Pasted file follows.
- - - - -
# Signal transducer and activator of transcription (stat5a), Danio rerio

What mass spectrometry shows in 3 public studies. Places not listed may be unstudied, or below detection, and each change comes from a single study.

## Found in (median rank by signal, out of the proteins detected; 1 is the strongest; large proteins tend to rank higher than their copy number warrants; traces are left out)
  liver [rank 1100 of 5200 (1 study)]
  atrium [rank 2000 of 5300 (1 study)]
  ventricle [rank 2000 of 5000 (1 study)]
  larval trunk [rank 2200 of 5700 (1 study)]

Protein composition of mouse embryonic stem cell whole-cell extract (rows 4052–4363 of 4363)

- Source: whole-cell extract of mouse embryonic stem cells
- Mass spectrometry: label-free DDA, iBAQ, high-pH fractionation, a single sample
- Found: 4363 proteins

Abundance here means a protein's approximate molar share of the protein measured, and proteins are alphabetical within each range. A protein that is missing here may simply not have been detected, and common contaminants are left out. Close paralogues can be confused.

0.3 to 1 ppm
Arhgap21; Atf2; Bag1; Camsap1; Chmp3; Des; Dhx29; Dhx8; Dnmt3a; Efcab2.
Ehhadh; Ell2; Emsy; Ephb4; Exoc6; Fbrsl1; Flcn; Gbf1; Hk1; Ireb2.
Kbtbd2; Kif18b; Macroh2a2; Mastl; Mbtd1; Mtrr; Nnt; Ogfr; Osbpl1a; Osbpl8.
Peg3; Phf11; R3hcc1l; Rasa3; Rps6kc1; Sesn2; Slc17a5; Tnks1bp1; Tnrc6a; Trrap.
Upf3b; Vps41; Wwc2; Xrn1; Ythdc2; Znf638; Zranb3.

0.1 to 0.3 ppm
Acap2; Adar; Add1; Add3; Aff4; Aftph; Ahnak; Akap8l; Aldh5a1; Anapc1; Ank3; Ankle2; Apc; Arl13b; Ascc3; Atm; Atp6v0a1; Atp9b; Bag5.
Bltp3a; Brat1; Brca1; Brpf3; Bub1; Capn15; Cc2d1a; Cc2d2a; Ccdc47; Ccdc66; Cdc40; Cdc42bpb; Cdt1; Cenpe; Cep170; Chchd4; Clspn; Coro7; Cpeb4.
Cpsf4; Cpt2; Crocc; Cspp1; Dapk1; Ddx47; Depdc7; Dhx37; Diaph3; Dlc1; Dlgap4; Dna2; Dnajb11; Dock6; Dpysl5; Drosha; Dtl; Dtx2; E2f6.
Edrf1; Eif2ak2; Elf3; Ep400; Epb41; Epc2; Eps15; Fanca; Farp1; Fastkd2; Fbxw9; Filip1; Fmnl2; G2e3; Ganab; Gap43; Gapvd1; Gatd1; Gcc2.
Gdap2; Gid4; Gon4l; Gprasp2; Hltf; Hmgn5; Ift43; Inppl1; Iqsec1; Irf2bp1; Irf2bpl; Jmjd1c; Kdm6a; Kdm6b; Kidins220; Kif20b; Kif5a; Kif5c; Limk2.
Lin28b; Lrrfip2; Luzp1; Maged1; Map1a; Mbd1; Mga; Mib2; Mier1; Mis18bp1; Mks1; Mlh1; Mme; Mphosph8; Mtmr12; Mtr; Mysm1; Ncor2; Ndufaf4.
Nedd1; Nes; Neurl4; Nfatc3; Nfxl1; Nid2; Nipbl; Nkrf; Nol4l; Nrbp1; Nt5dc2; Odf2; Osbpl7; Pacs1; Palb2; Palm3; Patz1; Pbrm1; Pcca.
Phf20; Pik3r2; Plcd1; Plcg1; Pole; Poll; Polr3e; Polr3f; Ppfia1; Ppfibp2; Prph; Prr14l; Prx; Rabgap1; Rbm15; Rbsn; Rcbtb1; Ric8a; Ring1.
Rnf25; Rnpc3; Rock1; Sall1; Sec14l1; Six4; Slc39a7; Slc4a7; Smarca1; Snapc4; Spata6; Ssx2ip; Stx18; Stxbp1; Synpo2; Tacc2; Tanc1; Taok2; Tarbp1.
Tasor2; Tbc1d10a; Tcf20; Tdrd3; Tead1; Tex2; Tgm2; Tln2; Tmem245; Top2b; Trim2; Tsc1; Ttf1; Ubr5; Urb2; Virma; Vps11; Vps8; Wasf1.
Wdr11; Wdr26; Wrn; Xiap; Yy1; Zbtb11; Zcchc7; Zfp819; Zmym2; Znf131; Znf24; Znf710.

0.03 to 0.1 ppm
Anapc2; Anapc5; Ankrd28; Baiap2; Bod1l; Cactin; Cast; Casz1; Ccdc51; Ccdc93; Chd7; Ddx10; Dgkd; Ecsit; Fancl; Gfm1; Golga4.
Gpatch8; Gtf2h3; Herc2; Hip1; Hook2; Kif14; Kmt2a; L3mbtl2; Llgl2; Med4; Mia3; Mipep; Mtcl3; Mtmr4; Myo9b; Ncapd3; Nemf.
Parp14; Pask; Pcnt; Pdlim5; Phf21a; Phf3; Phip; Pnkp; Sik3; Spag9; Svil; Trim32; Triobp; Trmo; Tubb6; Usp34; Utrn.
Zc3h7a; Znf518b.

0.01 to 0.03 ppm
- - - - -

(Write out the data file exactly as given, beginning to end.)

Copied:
# Signal transducer and activator of transcription (stat5a), Danio rerio

What mass spectrometry shows in 3 public studies. Places not listed may be unstudied, or below detection, and each change comes from a single study.

## Found in (median rank by signal, out of the proteins detected; 1 is the strongest; large proteins tend to rank higher than their copy number warrants; traces are left out)
  liver [rank 1100 of 5200 (1 study)]
  atrium [rank 2000 of 5300 (1 study)]
  ventricle [rank 2000 of 5000 (1 study)]
  larval trunk [rank 2200 of 5700 (1 study)]

Protein composition of mouse embryonic stem cell whole-cell extract (rows 4052–4363 of 4363)

- Source: whole-cell extract of mouse embryonic stem cells
- Mass spectrometry: label-free DDA, iBAQ, high-pH fractionation, a single sample
- Found: 4363 proteins

Abundance here means a protein's approximate molar share of the protein measured, and proteins are alphabetical within each range. A protein that is missing here may simply not have been detected, and common contaminants are left out. Close paralogues can be confused.

0.3 to 1 ppm
Arhgap21; Atf2; Bag1; Camsap1; Chmp3; Des; Dhx29; Dhx8; Dnmt3a; Efcab2.
Ehhadh; Ell2; Emsy; Ephb4; Exoc6; Fbrsl1; Flcn; Gbf1; Hk1; Ireb2.
Kbtbd2; Kif18b; Macroh2a2; Mastl; Mbtd1; Mtrr; Nnt; Ogfr; Osbpl1a; Osbpl8.
Peg3; Phf11; R3hcc1l; Rasa3; Rps6kc1; Sesn2; Slc17a5; Tnks1bp1; Tnrc6a; Trrap.
Upf3b; Vps41; Wwc2; Xrn1; Ythdc2; Znf638; Zranb3.

0.1 to 0.3 ppm
Acap2; Adar; Add1; Add3; Aff4; Aftph; Ahnak; Akap8l; Aldh5a1; Anapc1; Ank3; Ankle2; Apc; Arl13b; Ascc3; Atm; Atp6v0a1; Atp9b; Bag5.
Bltp3a; Brat1; Brca1; Brpf3; Bub1; Capn15; Cc2d1a; Cc2d2a; Ccdc47; Ccdc66; Cdc40; Cdc42bpb; Cdt1; Cenpe; Cep170; Chchd4; Clspn; Coro7; Cpeb4.
Cpsf4; Cpt2; Crocc; Cspp1; Dapk1; Ddx47; Depdc7; Dhx37; Diaph3; Dlc1; Dlgap4; Dna2; Dnajb11; Dock6; Dpysl5; Drosha; Dtl; Dtx2; E2f6.
Edrf1; Eif2ak2; Elf3; Ep400; Epb41; Epc2; Eps15; Fanca; Farp1; Fastkd2; Fbxw9; Filip1; Fmnl2; G2e3; Ganab; Gap43; Gapvd1; Gatd1; Gcc2.
Gdap2; Gid4; Gon4l; Gprasp2; Hltf; Hmgn5; Ift43; Inppl1; Iqsec1; Irf2bp1; Irf2bpl; Jmjd1c; Kdm6a; Kdm6b; Kidins220; Kif20b; Kif5a; Kif5c; Limk2.
Lin28b; Lrrfip2; Luzp1; Maged1; Map1a; Mbd1; Mga; Mib2; Mier1; Mis18bp1; Mks1; Mlh1; Mme; Mphosph8; Mtmr12; Mtr; Mysm1; Ncor2; Ndufaf4.
Nedd1; Nes; Neurl4; Nfatc3; Nfxl1; Nid2; Nipbl; Nkrf; Nol4l; Nrbp1; Nt5dc2; Odf2; Osbpl7; Pacs1; Palb2; Palm3; Patz1; Pbrm1; Pcca.
Phf20; Pik3r2; Plcd1; Plcg1; Pole; Poll; Polr3e; Polr3f; Ppfia1; Ppfibp2; Prph; Prr14l; Prx; Rabgap1; Rbm15; Rbsn; Rcbtb1; Ric8a; Ring1.
Rnf25; Rnpc3; Rock1; Sall1; Sec14l1; Six4; Slc39a7; Slc4a7; Smarca1; Snapc4; Spata6; Ssx2ip; Stx18; Stxbp1; Synpo2; Tacc2; Tanc1; Taok2; Tarbp1.
Tasor2; Tbc1d10a; Tcf20; Tdrd3; Tead1; Tex2; Tgm2; Tln2; Tmem245; Top2b; Trim2; Tsc1; Ttf1; Ubr5; Urb2; Virma; Vps11; Vps8; Wasf1.
Wdr11; Wdr26; Wrn; Xiap; Yy1; Zbtb11; Zcchc7; Zfp819; Zmym2; Znf131; Znf24; Znf710.

0.03 to 0.1 ppm
Anapc2; Anapc5; Ankrd28; Baiap2; Bod1l; Cactin; Cast; Casz1; Ccdc51; Ccdc93; Chd7; Ddx10; Dgkd; Ecsit; Fancl; Gfm1; Golga4.
Gpatch8; Gtf2h3; Herc2; Hip1; Hook2; Kif14; Kmt2a; L3mbtl2; Llgl2; Med4; Mia3; Mipep; Mtcl3; Mtmr4; Myo9b; Ncapd3; Nemf.
Parp14; Pask; Pcnt; Pdlim5; Phf21a; Phf3; Phip; Pnkp; Sik3; Spag9; Svil; Trim32; Triobp; Trmo; Tubb6; Usp34; Utrn.
Zc3h7a; Znf518b.

0.01 to 0.03 ppm